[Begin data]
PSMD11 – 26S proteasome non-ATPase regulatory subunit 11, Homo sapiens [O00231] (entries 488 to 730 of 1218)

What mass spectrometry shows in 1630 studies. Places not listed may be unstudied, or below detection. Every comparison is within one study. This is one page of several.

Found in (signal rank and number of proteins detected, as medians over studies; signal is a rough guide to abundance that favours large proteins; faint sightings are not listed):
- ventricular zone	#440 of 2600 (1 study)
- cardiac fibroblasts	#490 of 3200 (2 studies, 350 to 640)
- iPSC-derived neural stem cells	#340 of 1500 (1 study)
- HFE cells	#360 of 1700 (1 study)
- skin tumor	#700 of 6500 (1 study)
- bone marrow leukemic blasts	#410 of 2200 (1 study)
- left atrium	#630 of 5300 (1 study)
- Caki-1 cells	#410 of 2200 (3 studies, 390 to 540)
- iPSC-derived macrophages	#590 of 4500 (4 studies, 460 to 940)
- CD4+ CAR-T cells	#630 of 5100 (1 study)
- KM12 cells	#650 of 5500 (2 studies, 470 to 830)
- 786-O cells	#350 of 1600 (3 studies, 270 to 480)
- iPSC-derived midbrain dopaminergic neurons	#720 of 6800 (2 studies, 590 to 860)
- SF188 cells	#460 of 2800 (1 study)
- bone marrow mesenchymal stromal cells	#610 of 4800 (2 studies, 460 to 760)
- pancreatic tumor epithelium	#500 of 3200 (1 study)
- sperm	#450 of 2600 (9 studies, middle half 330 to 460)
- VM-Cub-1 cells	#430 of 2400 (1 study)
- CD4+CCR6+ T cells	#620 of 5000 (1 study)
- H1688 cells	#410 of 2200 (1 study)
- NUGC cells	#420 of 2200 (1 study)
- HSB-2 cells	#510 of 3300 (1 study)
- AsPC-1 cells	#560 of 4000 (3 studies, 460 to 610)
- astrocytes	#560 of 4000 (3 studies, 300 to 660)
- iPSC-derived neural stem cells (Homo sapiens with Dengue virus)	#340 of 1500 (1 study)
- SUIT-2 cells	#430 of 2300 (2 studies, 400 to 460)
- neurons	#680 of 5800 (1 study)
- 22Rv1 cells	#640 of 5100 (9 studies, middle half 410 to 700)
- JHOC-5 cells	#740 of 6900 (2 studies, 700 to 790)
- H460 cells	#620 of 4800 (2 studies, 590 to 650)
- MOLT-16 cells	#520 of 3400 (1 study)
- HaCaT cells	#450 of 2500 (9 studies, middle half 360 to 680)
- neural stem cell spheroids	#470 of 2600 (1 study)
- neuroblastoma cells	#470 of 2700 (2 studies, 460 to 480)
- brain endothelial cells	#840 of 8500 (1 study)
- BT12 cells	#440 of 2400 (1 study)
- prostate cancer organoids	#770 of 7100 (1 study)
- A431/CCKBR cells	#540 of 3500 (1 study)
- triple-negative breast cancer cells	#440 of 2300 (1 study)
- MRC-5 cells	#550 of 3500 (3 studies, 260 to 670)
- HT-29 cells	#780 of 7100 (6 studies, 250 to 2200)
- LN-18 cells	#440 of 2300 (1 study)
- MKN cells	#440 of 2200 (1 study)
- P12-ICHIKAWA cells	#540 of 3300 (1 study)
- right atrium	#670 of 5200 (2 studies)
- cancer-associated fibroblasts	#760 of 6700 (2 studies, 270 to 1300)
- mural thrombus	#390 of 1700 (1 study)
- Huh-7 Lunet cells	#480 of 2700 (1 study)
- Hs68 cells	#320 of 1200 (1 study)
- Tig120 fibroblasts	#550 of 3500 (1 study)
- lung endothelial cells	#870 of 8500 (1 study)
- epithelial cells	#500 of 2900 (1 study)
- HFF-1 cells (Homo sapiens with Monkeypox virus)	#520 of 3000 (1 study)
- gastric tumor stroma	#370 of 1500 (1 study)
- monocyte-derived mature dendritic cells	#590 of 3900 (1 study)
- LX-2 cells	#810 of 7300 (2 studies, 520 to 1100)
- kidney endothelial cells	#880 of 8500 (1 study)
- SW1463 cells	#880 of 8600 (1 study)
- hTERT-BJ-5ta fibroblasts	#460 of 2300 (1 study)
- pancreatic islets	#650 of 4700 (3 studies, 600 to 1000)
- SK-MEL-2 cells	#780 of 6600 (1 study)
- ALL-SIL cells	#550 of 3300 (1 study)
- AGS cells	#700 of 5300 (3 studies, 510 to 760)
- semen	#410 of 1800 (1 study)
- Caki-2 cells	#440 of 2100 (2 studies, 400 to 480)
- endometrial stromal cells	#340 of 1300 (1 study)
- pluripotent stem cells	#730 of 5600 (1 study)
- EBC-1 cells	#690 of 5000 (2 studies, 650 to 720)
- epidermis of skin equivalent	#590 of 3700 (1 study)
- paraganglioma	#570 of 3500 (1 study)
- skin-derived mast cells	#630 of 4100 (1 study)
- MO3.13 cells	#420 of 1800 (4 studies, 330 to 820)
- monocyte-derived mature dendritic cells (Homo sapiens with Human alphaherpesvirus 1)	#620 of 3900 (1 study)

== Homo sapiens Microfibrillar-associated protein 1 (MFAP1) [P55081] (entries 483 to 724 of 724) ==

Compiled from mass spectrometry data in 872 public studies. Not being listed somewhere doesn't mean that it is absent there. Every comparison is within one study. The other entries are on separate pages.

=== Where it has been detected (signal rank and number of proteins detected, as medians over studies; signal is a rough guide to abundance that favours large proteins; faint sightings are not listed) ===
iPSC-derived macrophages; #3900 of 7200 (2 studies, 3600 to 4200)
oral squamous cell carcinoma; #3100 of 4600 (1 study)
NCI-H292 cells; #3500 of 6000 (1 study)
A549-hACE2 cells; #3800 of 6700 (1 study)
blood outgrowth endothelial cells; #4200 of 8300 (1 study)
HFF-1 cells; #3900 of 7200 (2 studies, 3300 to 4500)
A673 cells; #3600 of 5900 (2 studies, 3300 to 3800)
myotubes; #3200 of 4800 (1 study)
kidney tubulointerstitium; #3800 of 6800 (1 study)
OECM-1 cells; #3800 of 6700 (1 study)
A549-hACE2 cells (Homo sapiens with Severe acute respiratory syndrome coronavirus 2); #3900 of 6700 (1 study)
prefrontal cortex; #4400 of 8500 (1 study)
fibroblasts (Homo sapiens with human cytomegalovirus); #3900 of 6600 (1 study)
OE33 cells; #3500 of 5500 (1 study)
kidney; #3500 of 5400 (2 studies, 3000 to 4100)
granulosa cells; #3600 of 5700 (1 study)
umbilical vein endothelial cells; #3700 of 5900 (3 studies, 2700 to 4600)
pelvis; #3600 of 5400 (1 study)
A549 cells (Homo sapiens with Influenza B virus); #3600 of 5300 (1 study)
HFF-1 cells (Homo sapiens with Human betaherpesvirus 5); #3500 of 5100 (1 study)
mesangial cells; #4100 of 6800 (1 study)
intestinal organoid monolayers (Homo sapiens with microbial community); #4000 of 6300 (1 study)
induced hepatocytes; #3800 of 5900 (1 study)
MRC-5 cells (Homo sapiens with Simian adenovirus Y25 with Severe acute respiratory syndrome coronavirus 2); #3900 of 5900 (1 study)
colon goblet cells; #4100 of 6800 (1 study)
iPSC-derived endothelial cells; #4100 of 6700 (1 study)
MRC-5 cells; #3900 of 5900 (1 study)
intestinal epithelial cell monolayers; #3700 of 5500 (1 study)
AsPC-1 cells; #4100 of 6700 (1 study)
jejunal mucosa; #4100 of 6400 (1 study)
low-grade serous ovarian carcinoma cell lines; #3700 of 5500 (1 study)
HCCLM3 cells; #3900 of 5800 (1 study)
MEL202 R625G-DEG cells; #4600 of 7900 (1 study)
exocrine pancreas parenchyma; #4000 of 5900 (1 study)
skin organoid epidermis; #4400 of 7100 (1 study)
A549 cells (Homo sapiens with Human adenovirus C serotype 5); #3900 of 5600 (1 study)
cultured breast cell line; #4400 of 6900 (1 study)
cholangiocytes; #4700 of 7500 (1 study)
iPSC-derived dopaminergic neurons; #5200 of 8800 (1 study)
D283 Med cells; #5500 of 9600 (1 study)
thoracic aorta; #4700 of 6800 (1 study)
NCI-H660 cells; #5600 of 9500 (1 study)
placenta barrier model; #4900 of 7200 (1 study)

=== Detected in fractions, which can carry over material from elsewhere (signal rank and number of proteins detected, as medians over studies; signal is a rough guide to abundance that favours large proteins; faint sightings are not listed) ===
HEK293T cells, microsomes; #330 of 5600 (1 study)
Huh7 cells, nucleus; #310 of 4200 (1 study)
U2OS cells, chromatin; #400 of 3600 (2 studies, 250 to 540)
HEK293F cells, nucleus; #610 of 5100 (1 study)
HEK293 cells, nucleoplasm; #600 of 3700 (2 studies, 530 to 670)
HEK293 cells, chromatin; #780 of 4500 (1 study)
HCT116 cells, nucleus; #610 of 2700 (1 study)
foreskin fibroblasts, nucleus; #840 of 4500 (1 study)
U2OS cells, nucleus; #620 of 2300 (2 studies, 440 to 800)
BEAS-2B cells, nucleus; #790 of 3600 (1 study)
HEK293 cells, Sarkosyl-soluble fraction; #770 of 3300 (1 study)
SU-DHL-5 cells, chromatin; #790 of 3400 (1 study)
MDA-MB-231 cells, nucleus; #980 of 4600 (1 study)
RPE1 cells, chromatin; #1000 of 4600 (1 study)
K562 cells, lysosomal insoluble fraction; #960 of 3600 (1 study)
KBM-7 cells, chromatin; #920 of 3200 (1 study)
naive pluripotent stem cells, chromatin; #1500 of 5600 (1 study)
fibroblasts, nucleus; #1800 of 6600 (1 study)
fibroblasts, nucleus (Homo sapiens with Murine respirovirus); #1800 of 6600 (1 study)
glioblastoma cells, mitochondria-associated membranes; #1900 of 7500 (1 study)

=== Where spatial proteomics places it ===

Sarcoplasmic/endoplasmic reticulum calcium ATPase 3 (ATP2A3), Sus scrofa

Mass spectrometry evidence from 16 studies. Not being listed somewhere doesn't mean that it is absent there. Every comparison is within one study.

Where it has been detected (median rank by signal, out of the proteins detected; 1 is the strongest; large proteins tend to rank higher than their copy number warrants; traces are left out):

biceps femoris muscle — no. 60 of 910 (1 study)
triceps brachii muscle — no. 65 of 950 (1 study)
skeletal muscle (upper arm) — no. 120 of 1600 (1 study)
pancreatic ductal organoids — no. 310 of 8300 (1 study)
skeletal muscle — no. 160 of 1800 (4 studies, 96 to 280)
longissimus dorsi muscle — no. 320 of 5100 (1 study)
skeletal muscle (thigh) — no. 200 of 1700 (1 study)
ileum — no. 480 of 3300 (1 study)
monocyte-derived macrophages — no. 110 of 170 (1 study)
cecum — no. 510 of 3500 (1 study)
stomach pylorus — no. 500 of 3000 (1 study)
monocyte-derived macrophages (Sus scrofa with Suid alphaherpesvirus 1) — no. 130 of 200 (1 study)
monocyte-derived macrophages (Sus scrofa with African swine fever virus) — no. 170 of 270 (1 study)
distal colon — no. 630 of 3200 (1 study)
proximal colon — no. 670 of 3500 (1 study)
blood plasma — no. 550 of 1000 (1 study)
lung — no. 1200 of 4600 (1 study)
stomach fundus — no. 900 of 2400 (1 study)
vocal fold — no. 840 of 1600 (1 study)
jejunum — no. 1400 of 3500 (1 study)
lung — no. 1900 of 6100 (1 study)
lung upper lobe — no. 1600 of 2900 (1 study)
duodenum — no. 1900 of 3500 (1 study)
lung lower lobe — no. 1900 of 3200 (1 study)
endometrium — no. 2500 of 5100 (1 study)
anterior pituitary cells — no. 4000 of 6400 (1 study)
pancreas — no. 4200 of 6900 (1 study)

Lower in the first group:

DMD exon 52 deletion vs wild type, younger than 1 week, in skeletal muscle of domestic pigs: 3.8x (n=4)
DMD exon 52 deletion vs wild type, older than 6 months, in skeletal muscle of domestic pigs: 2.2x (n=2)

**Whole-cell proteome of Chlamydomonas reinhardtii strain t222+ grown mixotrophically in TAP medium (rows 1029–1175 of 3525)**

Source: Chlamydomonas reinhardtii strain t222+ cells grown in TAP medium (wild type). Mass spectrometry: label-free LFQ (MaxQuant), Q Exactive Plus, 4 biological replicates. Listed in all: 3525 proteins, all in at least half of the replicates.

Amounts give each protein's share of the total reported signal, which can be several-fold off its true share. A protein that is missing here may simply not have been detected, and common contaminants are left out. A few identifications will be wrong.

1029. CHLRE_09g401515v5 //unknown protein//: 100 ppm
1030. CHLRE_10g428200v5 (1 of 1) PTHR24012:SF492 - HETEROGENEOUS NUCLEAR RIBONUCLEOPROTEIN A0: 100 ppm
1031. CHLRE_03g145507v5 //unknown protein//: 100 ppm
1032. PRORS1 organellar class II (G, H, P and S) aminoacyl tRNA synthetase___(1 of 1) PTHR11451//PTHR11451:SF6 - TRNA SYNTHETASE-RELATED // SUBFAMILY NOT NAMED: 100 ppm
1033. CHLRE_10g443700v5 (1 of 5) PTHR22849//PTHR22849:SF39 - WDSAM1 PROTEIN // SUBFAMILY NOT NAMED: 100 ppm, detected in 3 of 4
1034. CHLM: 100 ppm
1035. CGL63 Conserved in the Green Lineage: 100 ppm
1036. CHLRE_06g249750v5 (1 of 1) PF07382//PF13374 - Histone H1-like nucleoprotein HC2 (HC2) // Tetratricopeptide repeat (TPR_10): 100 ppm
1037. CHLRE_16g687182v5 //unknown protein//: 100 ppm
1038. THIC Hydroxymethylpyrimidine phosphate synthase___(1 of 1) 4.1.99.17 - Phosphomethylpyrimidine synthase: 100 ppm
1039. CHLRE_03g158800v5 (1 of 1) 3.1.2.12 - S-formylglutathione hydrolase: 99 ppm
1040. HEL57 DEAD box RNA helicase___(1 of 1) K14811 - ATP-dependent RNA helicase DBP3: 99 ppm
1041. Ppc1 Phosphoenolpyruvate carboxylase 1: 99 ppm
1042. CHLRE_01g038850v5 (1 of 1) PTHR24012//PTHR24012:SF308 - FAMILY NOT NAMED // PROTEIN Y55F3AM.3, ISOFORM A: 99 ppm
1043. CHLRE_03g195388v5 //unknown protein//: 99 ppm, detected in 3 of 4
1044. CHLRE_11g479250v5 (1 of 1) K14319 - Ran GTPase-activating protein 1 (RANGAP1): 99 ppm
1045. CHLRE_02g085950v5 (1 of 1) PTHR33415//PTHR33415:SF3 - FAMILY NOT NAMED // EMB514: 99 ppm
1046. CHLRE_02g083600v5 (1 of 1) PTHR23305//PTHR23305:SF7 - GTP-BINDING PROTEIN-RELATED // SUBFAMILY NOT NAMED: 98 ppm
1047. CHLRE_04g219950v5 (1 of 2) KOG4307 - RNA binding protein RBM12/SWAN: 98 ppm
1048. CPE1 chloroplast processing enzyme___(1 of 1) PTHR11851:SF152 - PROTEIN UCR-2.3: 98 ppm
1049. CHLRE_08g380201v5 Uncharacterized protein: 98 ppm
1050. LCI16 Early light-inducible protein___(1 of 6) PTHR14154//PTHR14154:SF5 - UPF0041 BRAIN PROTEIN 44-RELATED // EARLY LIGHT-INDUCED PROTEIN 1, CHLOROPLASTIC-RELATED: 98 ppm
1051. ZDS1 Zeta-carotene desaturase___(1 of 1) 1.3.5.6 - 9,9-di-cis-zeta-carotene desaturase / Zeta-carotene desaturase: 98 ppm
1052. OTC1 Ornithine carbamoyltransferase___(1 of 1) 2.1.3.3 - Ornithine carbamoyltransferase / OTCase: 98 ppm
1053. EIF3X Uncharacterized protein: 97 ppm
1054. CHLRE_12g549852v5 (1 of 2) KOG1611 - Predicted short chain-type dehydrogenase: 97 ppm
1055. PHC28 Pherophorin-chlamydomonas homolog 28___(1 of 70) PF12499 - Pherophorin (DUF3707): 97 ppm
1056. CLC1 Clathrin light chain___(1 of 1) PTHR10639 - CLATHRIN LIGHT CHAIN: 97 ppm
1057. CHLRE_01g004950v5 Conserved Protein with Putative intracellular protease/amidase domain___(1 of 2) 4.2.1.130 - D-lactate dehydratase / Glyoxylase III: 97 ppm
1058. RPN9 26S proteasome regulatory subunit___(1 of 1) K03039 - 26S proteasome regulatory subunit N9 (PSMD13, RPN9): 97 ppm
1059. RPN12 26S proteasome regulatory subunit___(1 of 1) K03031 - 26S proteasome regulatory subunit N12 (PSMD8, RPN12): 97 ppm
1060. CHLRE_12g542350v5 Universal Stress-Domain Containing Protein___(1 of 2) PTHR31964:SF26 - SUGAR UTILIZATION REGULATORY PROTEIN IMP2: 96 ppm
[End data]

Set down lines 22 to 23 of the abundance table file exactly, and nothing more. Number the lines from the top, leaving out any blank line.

- CD4+CCR6+ T cells	#620 of 5000 (1 study)
- H1688 cells	#410 of 2200 (1 study)